Disorderly Conduct cases in Royal Oak

 

Today I will continue my series on relevant legal topics by discussing the common charge of Disorderly Conduct in the 44th District Court (Royal Oak).

Royal Oak is one of the most popular nightlife spots in the Metropolitan Detroit area. It attracts many college students and young adults every week for dinner, drinks, and entertainment. However, this results in high number of Disorderly Conduct charges due to people being intoxicated in the streets and engaging in drunken behavior. The Royal Oak Police will cite anyone that engages in this type of behavior with a ticket for disorderly conduct.

An important thing to remember is that this charge is in fact a misdemeanor and NOT a civil infraction. You could actually go to jail for simply not responding to an officer’s command as you leave one of the bars or for mere horseplay or roughhousing among friends as you spill out into the street after an enjoyable night out.

The City of Royal Oak defines Disorderly Conduct as:

A person commits the offense of disorderly conduct if he or she:

  1. Engages in fighting or in violent, tumultuous or threatening behavior;
  2. Makes unreasonable noise which tends to cause a public danger, alarm, disorder or nuisance;
  3. Uses threatening, abusive or obscene language or makes an obscene gesture, which by their very use inflict injury or tend to incite a breach of the peace;
  4. Without lawful authority, disturbs any lawful assembly or meeting of persons;
  5. Obstructs vehicular or pedestrian traffic;
  6. Possesses or consumes alcoholic liquor in any public park, public place of amusement, or area under the jurisdiction of the City of Royal Oak that is owned and/or administered by the City of Royal Oak;
  7. Urinates in a public place, except at public toilets.
  8. Engages in an illegal occupation or business;
  9. Loiters in a house of ill fame or prostitution or place where prostitution or lewdness is practiced, encouraged, or allowed;
  10. Knowingly loiters in or about a place where an illegal occupation or business is being conducted;
  11. Is found jostling or roughly crowding people unnecessarily in a public place;
  12. Commits the offense of failure as a disorderly person to disperse if he or she participates with two more other persons in a course of disorderly conduct likely to cause substantial harm or serious inconvenience, annoyance or alarm, and intentionally refuses or fails to disperse when ordered to do so by a peace officer or other public servant engaged in executing or enforcing the law;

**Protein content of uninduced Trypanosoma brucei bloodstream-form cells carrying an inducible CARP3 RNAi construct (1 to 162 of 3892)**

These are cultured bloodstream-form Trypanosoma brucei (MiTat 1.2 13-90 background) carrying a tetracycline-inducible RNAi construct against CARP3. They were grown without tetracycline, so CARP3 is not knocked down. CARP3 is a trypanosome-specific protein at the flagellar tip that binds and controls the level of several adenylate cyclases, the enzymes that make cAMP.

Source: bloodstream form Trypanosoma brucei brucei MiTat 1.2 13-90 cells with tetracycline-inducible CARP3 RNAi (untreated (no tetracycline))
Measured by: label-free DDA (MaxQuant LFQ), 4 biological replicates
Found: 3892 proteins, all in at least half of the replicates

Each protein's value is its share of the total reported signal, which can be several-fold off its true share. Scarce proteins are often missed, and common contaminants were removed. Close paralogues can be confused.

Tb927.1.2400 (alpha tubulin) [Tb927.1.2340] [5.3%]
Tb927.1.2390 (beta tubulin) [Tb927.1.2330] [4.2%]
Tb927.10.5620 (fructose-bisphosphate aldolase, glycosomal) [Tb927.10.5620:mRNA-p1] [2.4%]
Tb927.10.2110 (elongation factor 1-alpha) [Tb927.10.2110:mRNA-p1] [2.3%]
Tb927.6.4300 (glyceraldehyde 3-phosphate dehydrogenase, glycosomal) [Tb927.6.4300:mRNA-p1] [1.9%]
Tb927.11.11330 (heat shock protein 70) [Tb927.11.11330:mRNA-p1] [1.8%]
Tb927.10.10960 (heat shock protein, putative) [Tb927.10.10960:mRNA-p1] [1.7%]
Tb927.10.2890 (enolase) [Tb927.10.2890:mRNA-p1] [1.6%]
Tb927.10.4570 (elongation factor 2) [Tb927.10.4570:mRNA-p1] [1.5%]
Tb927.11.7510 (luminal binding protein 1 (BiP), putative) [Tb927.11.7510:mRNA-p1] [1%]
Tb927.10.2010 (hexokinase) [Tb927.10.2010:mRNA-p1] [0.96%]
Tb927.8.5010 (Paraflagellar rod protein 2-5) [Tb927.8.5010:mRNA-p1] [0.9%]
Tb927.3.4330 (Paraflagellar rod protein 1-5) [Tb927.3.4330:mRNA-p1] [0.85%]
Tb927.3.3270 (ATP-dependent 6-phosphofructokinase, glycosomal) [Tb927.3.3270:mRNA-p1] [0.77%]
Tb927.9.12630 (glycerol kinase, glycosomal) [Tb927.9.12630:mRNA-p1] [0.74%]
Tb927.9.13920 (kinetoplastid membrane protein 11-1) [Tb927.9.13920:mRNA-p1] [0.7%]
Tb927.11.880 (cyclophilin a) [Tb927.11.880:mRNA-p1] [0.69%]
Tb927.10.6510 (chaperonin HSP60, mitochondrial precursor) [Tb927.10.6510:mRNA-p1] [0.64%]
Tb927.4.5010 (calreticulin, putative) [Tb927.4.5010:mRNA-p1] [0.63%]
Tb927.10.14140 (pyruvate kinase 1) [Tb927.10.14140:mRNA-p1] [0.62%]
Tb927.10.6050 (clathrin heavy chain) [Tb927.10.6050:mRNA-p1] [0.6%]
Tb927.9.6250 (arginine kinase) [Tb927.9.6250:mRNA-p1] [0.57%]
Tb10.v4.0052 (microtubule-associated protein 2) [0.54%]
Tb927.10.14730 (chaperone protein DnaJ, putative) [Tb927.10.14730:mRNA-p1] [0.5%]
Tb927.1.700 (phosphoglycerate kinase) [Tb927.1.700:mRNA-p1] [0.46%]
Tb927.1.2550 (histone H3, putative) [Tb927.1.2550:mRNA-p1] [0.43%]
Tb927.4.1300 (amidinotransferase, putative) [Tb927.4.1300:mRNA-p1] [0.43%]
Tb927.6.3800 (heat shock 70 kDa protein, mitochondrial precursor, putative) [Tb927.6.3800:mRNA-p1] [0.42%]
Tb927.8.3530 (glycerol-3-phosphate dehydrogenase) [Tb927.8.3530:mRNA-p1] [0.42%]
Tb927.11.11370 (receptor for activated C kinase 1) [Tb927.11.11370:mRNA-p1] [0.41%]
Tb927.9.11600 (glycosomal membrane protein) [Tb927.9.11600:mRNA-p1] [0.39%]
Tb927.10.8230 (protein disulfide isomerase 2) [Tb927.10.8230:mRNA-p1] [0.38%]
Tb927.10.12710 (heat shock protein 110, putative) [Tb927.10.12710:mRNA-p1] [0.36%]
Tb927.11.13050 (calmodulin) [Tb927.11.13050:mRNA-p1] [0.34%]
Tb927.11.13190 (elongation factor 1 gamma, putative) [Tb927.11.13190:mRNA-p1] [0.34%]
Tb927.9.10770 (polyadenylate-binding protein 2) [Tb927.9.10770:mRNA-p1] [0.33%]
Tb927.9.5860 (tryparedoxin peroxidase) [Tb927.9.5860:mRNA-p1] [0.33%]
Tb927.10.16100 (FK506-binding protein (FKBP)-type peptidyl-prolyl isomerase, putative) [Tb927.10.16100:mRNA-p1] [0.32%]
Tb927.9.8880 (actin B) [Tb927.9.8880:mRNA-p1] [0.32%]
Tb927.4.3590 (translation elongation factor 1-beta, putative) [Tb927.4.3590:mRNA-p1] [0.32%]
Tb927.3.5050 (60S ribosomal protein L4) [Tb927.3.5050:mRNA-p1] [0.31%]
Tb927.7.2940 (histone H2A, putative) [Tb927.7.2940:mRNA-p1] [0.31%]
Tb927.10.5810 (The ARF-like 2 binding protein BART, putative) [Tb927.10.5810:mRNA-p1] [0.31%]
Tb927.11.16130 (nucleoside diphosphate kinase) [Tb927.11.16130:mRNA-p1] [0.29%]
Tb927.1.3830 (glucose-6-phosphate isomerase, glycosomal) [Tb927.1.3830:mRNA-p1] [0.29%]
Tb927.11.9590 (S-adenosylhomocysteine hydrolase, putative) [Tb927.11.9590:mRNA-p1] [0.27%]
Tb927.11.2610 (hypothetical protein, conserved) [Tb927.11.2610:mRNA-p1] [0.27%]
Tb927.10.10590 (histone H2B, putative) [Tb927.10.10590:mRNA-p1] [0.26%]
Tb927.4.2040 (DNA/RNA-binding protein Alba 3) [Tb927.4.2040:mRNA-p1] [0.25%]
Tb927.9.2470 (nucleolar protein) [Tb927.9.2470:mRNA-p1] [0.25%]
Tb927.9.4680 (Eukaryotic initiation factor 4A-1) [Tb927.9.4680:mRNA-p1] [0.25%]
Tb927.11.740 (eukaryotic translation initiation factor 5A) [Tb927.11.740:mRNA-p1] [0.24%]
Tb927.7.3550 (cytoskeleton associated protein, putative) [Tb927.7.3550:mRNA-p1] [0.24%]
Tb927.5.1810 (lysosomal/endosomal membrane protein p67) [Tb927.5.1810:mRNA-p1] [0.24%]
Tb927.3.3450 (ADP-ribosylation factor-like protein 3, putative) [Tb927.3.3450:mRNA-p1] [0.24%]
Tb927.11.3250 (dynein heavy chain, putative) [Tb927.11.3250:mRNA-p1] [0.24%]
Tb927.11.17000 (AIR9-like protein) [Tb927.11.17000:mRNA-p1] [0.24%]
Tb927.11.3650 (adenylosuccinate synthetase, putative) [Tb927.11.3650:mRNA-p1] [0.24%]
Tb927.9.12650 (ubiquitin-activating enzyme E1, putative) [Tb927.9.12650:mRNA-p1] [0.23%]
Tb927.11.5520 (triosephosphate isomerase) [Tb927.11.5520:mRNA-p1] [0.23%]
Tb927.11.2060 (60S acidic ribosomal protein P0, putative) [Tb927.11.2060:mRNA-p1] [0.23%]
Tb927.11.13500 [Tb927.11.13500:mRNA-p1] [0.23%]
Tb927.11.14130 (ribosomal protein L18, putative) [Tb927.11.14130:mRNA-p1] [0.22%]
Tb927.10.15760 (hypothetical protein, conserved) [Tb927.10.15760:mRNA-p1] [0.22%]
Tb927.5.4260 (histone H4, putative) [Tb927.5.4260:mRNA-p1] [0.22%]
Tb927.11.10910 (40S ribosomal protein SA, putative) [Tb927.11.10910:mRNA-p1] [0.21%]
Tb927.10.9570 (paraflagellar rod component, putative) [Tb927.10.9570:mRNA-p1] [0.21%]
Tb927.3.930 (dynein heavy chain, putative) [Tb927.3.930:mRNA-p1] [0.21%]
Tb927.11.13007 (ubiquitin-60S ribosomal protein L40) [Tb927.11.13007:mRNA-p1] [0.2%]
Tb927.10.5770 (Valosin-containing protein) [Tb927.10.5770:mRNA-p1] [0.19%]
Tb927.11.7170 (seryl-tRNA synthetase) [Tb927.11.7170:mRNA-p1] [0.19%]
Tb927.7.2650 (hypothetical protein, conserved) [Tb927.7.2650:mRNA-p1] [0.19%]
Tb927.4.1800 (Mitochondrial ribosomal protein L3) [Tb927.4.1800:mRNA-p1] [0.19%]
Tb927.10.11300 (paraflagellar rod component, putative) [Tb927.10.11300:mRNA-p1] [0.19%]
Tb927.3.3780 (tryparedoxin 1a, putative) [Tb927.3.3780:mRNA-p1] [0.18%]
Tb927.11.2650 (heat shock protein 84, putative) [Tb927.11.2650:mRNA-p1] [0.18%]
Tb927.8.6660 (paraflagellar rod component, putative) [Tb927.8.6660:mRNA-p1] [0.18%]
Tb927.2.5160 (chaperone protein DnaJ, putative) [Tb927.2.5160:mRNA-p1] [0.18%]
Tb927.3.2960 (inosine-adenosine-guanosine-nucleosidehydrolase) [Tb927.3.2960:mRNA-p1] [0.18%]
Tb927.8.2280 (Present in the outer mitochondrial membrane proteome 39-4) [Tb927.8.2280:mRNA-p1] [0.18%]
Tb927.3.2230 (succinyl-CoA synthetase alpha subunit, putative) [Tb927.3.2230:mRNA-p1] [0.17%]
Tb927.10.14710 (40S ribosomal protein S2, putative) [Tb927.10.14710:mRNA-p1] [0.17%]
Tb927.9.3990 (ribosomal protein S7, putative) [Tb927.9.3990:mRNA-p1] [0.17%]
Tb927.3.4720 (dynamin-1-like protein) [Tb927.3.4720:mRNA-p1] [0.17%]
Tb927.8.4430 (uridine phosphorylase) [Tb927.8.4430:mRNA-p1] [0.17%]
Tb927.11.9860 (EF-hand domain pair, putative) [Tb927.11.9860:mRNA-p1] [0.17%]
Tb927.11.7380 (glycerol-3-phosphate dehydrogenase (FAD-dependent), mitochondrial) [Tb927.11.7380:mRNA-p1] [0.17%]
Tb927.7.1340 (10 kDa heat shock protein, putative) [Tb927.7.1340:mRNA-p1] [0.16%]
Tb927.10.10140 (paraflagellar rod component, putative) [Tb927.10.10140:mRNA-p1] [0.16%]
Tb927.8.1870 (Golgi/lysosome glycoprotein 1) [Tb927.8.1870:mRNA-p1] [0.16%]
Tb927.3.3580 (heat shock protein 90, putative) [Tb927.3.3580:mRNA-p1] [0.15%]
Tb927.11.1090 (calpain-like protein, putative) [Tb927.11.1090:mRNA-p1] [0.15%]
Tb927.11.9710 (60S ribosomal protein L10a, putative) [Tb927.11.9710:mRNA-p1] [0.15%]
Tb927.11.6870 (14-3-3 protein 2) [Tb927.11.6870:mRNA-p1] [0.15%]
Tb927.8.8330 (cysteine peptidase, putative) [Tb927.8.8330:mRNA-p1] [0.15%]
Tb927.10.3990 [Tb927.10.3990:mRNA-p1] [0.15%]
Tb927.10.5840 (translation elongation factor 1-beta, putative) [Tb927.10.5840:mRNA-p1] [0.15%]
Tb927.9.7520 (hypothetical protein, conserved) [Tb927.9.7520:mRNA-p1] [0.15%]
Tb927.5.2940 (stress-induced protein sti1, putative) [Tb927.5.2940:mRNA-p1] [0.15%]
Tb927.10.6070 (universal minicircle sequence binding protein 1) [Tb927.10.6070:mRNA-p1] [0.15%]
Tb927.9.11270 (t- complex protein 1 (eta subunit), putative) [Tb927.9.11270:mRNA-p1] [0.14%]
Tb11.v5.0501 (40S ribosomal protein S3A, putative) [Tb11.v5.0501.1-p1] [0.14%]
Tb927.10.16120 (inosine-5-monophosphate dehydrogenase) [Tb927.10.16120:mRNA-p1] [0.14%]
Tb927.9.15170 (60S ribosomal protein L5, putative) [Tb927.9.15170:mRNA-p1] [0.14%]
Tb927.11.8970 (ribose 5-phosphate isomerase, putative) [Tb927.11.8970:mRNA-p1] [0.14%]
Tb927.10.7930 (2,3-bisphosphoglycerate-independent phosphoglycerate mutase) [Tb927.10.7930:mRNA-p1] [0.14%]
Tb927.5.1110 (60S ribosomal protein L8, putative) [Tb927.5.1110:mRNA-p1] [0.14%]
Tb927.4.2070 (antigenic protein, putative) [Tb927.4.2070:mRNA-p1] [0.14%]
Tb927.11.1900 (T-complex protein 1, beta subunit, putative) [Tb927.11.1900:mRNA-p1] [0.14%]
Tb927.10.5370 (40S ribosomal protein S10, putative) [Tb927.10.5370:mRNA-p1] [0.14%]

13. Permits or suffers any place occupied or controlled by him or her to be a resort of noisy, boisterous, or disorderly persons.
  14. A person commits the offense of public intoxication if he or she appears in a public place under the influence of alcohol, a controlled substance, other drugs or combination thereof and he or she is either endangering directly the safety of another person or of property, or is acting in a manner that causes a public disturbance.
  15. Commits the offense of window peeping.

Essentially, this law covers a wide range of conduct and acts as a “Catchall” charge for conduct that people may fail to realize is actually criminal activity. As I mentioned earlier; disregarding an Officer’s command or jostling with a few friends are common fact patterns. Being extremely loud, harassing others, failing to disperse from an area, or tampering with public property can also result in a Disorderly charge. Please remember to be kind and cordial with the Police and do not attempt to get away or lash out at them in any way. This will only complicate the case when it does get to court.

In my experience, both Judge Meinecke and Judge Wittenberg are fair and understanding men that will listen to well-reasoned arguments. They understand that most people who get this type of charge are young adults who can be severely harmed by having a misdemeanor conviction on their criminal record. Oftentimes, these cases can be resolved by advocating on a client’s behalf and showing that this is in fact an isolated incident. If the Judge is convinced of this I can generally get my client placed on a probationary period that will result in the case getting dismissed at the end of the term. This is imperative to keep his/her record clean and avoid any future complications.

Please remember to contact my office with any legal questions or concerns.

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